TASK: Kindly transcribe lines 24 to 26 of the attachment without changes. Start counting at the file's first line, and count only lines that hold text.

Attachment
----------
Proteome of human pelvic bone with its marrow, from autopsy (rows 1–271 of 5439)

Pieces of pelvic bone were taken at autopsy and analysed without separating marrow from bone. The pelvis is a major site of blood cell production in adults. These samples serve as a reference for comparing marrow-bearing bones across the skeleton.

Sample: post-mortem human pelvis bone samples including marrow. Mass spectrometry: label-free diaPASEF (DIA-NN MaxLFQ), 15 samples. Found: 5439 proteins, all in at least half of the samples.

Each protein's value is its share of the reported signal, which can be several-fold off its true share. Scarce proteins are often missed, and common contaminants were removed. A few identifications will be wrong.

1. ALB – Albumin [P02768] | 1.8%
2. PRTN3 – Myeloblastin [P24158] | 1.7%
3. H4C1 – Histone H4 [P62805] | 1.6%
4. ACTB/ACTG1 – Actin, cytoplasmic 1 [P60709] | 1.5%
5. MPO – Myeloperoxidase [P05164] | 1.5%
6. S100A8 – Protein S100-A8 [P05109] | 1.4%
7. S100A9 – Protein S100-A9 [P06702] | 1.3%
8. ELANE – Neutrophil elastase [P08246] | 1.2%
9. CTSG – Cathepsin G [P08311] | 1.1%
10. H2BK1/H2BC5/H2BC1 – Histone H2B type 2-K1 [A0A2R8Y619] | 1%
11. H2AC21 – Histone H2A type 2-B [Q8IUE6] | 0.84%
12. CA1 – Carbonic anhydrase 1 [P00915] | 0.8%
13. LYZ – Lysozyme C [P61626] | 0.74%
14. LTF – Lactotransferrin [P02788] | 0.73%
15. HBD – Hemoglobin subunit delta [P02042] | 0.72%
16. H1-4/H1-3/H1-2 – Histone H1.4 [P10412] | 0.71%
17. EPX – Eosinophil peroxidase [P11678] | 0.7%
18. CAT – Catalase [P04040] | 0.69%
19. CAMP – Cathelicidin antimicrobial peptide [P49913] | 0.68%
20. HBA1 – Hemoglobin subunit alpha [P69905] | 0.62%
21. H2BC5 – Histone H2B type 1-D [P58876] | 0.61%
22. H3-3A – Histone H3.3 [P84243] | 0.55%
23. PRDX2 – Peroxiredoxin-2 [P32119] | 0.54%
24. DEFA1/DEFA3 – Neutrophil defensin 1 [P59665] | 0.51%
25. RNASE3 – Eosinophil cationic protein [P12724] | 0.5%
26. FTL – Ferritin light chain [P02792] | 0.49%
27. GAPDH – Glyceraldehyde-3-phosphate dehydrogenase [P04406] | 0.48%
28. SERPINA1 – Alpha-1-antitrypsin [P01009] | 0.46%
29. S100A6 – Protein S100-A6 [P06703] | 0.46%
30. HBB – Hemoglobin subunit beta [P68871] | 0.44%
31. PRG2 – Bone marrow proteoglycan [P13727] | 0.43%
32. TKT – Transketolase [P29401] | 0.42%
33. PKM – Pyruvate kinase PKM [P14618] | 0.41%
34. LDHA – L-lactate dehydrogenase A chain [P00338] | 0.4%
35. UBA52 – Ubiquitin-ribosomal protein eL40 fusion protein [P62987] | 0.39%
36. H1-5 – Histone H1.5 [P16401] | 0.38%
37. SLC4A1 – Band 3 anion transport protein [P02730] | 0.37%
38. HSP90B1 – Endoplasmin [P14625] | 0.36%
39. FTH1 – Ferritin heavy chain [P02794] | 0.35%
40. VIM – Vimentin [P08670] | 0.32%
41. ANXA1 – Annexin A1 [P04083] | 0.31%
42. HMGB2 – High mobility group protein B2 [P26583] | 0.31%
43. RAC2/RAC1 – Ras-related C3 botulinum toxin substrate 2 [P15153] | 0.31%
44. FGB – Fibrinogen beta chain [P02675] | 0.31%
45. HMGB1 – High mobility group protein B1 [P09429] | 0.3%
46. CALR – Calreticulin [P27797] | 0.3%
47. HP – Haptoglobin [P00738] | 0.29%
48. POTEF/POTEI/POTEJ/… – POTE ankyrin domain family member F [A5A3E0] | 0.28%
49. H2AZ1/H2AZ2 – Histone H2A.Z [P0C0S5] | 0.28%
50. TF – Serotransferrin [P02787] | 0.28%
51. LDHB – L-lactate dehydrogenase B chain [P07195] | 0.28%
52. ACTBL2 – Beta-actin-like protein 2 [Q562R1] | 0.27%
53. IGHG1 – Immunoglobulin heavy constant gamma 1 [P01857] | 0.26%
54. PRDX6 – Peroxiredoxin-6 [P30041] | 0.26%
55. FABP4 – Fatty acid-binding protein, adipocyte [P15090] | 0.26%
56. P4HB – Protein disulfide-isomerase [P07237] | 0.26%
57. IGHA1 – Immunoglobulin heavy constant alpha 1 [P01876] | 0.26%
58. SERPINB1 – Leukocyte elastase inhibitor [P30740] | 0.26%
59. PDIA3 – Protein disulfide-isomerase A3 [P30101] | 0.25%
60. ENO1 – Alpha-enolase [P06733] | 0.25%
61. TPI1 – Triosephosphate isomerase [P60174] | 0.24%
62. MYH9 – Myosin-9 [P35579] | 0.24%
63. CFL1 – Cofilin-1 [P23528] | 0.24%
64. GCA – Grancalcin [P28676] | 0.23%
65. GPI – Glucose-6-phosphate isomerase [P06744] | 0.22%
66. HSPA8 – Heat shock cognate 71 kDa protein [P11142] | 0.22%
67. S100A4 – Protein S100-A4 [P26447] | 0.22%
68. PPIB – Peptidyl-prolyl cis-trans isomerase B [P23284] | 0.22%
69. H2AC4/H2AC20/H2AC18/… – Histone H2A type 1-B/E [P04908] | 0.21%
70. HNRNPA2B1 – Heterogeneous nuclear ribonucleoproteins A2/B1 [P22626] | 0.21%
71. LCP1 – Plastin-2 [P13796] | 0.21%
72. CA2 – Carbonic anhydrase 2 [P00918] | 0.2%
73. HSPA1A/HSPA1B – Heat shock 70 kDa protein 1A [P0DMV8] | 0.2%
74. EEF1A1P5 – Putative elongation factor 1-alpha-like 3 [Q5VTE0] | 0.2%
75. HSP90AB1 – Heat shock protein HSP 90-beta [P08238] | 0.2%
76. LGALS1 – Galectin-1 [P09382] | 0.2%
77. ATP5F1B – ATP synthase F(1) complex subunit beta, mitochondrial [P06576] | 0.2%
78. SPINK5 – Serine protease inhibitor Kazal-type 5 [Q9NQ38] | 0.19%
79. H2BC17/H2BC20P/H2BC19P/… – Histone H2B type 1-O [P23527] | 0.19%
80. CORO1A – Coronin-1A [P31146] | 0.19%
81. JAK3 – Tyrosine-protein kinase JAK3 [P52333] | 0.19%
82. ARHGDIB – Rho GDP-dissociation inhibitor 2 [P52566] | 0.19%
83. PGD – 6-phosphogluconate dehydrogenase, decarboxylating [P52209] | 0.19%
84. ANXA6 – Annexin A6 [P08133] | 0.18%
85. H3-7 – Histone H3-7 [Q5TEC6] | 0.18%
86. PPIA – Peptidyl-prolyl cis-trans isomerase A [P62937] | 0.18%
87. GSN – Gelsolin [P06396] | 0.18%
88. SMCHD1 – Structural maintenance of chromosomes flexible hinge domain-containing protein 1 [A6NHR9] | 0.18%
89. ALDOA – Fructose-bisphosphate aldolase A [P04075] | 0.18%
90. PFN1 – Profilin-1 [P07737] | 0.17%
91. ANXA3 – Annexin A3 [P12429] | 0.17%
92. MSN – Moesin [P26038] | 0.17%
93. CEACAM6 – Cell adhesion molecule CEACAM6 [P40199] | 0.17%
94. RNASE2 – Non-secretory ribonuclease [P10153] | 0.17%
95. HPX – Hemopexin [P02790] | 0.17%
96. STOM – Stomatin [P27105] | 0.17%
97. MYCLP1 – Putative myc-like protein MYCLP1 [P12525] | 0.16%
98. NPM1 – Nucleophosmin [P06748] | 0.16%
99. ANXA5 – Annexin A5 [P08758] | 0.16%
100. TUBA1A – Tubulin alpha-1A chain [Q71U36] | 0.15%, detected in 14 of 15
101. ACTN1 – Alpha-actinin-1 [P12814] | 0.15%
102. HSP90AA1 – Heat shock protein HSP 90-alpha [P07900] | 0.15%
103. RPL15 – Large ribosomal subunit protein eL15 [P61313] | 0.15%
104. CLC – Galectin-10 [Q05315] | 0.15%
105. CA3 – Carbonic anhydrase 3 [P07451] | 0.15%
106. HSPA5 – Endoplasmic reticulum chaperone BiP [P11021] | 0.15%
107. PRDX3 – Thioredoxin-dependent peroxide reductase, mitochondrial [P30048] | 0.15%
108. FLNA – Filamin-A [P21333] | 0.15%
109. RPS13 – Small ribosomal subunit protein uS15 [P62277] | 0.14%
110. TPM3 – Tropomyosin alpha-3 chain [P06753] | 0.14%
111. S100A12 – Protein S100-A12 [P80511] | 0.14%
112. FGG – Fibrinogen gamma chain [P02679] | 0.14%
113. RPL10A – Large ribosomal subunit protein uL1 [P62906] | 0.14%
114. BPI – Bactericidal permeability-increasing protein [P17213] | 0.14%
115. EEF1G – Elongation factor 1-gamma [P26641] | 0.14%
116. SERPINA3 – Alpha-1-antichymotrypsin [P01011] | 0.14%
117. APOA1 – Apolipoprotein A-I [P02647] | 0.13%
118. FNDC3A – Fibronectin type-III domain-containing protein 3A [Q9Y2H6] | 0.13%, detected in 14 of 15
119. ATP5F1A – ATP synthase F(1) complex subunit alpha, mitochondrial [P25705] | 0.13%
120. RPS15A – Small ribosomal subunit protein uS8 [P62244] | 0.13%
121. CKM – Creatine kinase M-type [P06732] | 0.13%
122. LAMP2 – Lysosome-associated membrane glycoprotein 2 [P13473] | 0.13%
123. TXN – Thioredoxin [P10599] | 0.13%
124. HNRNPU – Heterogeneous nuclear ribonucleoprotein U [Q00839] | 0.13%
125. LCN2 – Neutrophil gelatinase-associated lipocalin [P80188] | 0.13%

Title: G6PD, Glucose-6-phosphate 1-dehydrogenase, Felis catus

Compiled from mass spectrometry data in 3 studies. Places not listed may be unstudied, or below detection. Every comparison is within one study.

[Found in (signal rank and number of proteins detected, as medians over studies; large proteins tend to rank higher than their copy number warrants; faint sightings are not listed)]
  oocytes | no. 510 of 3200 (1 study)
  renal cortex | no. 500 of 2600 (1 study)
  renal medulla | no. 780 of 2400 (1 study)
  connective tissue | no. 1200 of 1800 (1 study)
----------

20. HBA1 – Hemoglobin subunit alpha [P69905] | 0.62%
21. H2BC5 – Histone H2B type 1-D [P58876] | 0.61%
22. H3-3A – Histone H3.3 [P84243] | 0.55%